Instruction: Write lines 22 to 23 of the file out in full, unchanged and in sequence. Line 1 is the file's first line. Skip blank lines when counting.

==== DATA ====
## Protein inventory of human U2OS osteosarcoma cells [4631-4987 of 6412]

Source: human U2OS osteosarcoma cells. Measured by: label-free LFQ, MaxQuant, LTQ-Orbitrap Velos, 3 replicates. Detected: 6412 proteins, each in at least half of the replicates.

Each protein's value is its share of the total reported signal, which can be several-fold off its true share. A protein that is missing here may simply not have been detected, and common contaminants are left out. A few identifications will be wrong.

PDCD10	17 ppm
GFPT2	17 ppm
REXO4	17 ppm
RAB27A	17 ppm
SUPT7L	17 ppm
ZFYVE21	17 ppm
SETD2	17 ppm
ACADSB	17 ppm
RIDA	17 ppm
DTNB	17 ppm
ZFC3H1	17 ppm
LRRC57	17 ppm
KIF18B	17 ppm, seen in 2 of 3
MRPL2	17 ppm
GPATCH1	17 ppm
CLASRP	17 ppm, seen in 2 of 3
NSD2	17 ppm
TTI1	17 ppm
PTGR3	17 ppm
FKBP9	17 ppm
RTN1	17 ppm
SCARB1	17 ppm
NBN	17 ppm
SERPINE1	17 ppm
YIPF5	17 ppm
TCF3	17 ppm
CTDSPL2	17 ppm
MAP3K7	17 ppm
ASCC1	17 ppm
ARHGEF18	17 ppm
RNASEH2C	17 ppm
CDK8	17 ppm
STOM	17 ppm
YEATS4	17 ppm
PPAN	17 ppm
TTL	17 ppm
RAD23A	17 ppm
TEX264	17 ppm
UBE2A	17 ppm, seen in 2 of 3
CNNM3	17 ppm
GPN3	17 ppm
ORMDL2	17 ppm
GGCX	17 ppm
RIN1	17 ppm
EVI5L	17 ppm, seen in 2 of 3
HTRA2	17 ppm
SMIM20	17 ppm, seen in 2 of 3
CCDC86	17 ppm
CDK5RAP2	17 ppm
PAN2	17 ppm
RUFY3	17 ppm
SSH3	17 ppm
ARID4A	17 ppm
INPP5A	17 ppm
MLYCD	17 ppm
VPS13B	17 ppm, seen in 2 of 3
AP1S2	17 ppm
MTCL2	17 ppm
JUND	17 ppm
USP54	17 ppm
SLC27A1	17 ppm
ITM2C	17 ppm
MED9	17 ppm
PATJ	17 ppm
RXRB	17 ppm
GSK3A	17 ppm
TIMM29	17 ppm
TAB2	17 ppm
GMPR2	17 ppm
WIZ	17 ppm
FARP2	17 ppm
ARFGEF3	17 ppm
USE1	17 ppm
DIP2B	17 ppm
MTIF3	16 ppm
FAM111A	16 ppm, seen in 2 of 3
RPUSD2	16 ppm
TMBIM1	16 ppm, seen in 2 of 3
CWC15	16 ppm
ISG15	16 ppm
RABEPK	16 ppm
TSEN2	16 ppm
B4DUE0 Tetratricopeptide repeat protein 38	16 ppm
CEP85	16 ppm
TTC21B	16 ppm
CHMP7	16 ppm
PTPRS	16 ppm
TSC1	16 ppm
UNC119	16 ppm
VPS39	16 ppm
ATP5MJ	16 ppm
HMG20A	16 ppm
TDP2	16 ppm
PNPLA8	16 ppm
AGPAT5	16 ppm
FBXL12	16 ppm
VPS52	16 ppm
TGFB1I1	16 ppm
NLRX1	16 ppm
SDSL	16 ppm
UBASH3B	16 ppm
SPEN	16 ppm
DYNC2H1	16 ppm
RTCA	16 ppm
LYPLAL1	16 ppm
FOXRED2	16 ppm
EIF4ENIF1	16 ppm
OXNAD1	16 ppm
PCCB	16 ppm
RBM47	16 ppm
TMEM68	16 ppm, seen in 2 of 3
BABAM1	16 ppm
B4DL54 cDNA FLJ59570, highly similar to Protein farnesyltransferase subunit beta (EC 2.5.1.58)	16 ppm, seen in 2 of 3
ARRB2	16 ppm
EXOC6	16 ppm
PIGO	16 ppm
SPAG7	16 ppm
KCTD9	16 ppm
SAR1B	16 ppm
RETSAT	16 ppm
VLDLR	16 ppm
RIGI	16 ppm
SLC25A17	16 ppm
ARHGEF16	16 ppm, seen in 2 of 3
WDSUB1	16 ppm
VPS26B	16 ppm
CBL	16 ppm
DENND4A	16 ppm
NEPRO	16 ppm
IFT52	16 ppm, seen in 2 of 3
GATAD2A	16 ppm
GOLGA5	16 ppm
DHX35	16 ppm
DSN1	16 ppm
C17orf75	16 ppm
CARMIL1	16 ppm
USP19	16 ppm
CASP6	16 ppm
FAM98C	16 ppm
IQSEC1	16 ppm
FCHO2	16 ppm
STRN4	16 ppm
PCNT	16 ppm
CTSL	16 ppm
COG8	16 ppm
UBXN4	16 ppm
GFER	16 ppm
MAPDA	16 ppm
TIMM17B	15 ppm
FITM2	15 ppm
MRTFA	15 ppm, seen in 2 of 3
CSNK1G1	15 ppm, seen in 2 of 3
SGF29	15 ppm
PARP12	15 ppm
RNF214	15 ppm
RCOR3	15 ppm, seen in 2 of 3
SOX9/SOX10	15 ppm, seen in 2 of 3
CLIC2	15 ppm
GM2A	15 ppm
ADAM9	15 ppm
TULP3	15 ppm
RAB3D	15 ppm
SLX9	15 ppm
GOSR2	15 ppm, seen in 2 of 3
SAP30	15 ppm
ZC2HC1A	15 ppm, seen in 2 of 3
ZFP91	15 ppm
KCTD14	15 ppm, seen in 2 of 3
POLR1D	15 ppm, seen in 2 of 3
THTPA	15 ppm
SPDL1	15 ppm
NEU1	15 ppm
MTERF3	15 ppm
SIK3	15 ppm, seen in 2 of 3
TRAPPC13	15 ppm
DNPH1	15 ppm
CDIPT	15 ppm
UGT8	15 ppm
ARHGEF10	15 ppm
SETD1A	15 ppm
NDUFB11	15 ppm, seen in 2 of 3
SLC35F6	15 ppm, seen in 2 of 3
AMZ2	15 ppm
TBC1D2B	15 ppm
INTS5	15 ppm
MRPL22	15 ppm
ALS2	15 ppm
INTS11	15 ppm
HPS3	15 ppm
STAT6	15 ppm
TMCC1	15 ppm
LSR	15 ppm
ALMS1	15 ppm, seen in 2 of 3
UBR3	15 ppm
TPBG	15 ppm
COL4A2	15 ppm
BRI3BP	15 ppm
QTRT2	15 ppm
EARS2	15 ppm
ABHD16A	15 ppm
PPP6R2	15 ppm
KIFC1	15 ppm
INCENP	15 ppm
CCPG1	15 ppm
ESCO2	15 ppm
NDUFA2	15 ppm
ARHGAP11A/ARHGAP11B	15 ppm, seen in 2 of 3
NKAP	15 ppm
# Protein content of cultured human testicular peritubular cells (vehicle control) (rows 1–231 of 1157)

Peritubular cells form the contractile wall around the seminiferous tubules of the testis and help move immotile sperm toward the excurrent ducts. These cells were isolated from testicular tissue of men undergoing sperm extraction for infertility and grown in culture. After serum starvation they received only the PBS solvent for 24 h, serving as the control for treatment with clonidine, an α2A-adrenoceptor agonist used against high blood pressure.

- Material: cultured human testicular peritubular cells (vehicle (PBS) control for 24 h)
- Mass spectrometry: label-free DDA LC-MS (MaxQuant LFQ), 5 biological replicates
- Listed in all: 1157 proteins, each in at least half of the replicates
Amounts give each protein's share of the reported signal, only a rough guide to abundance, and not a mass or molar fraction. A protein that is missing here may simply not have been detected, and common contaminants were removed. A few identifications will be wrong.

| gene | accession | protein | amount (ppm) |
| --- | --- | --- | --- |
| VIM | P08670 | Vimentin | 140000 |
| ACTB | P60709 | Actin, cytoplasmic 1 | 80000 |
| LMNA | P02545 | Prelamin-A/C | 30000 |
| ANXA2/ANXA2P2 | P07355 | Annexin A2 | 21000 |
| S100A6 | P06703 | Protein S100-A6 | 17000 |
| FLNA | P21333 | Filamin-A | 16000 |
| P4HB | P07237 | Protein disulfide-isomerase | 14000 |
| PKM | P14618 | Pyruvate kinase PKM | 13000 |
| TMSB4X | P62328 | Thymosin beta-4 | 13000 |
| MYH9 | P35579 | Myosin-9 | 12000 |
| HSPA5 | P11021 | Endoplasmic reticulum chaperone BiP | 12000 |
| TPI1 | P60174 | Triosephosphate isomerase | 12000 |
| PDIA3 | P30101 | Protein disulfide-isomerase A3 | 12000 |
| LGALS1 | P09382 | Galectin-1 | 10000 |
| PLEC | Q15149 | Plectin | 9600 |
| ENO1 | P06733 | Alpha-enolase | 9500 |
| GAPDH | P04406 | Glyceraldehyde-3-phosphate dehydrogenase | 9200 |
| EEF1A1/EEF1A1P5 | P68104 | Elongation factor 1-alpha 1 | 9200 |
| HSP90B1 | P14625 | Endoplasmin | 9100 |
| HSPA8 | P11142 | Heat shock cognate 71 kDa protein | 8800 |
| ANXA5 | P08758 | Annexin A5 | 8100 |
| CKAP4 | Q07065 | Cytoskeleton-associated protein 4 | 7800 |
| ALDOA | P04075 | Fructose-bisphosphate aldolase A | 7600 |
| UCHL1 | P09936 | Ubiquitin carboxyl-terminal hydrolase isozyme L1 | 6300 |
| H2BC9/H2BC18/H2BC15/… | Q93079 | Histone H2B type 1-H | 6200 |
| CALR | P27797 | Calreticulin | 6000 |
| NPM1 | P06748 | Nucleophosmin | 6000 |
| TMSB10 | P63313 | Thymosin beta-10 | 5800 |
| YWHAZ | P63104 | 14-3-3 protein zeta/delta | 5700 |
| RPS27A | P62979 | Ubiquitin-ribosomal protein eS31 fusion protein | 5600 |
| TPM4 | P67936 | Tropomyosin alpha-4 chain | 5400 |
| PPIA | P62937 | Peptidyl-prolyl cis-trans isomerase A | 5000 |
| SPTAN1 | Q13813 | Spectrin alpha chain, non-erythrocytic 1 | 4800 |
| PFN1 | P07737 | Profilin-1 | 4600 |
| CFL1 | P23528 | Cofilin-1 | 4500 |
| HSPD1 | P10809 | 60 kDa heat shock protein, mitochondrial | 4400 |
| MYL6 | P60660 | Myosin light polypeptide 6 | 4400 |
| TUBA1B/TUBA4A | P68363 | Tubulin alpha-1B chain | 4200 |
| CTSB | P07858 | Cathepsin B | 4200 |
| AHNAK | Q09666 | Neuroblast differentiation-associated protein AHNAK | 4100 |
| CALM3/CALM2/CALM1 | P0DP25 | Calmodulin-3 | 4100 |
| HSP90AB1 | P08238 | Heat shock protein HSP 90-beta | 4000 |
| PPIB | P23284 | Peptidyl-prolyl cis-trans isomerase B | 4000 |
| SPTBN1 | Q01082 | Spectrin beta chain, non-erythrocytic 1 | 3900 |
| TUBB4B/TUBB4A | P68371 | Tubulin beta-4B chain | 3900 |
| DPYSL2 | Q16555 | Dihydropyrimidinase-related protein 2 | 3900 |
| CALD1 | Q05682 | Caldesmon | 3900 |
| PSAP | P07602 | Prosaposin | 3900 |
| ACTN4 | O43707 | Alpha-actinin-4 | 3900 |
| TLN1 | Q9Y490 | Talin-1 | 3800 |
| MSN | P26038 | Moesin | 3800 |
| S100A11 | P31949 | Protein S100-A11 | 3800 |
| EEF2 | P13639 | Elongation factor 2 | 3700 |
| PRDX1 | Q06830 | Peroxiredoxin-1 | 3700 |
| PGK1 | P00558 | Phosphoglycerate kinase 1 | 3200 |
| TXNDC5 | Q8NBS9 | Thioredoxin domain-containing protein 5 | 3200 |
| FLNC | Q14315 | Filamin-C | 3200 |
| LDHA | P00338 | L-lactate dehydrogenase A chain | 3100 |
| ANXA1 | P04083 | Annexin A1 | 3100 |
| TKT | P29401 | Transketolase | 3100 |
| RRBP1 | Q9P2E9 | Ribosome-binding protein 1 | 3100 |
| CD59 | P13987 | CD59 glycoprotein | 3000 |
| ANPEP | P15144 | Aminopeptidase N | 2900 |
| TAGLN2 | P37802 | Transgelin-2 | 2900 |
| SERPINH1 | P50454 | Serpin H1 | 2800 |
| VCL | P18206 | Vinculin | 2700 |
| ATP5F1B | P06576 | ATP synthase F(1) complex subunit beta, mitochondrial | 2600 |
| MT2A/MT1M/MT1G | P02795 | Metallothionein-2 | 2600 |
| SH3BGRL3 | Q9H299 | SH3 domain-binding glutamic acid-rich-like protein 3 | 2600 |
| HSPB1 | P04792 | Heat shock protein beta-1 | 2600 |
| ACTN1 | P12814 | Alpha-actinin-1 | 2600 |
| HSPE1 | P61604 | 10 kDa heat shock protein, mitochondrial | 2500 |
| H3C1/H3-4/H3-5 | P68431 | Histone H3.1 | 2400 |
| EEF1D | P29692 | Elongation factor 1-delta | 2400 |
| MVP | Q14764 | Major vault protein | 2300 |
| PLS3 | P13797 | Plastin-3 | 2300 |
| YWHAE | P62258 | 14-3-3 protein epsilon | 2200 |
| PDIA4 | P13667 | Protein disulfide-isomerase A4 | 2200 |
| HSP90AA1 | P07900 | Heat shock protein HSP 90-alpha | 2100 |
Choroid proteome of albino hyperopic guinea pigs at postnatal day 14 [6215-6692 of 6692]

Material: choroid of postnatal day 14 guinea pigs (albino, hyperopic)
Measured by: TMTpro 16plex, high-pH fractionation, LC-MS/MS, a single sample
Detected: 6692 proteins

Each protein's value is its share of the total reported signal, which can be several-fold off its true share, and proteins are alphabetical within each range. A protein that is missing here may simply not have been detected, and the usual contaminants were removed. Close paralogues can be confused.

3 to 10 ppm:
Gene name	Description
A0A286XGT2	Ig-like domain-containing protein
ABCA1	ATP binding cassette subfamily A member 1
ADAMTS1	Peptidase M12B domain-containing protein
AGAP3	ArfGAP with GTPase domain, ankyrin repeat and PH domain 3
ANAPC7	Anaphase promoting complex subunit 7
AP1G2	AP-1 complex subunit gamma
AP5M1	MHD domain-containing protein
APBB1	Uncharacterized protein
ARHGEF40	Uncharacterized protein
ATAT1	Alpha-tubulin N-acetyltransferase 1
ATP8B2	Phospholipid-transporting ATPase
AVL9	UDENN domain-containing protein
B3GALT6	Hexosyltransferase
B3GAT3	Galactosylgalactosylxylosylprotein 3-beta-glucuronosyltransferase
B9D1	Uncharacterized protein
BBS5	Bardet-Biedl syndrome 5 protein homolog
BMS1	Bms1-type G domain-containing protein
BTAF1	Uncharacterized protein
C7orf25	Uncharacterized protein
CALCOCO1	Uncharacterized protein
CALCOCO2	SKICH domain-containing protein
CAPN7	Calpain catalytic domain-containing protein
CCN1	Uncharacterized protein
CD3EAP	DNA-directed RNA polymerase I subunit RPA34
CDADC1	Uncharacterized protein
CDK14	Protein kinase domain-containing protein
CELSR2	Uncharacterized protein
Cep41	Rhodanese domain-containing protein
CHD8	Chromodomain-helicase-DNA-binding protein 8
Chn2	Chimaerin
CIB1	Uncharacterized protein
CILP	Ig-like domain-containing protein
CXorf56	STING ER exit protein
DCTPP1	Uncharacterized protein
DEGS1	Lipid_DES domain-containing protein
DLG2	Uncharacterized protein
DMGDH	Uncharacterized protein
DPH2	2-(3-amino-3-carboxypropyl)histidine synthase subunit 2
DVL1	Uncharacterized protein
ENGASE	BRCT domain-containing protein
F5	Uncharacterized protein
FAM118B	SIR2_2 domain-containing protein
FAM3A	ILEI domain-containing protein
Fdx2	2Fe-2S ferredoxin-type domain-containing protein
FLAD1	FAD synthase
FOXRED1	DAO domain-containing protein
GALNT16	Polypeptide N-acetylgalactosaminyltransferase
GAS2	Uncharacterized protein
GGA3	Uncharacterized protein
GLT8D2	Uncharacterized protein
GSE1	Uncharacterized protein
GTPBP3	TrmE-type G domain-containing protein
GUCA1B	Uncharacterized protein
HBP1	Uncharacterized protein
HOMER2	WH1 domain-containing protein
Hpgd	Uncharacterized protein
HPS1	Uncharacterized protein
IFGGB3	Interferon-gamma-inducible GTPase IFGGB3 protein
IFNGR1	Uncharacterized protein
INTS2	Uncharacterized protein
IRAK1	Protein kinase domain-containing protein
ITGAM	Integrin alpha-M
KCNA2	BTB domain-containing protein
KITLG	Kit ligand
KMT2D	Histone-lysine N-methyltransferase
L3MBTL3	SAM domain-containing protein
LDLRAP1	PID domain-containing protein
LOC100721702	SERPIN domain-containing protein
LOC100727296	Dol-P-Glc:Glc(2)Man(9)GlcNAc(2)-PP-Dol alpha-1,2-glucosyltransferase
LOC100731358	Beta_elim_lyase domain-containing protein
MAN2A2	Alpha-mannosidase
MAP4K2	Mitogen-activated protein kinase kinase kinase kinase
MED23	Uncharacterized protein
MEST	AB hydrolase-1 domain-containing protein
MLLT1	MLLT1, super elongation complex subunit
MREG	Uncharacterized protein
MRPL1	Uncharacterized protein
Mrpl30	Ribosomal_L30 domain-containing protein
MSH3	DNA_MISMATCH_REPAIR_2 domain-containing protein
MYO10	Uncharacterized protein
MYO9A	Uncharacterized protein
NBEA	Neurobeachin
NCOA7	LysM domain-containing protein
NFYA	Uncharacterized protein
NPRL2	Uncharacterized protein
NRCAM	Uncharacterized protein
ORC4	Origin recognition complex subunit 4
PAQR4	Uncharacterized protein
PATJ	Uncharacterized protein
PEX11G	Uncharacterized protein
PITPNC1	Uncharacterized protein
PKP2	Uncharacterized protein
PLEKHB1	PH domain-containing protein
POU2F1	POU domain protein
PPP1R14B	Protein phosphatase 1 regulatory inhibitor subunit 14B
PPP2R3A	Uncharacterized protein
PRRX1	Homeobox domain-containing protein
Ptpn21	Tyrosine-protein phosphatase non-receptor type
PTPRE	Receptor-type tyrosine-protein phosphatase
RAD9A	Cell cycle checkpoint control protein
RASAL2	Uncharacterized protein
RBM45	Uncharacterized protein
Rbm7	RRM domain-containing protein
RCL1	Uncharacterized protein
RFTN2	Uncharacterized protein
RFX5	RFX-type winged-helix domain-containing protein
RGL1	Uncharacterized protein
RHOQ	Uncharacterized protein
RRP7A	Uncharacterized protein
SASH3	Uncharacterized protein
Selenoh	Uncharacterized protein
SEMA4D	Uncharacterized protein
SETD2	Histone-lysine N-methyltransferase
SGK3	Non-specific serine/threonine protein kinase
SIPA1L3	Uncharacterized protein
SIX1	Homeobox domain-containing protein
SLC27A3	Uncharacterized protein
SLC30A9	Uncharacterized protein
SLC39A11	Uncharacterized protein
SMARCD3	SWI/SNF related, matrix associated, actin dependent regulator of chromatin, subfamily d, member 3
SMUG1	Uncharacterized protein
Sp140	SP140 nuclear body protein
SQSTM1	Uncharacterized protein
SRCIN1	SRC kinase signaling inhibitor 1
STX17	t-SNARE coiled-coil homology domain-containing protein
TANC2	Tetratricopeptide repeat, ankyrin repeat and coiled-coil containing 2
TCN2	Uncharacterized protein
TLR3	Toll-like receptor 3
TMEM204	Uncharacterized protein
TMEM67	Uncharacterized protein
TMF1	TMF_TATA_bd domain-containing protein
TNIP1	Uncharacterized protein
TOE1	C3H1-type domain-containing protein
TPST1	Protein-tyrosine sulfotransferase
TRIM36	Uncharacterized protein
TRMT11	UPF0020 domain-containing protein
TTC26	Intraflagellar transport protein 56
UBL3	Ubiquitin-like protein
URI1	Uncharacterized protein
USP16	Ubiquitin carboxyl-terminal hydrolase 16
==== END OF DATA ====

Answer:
PTGR3	17 ppm
FKBP9	17 ppm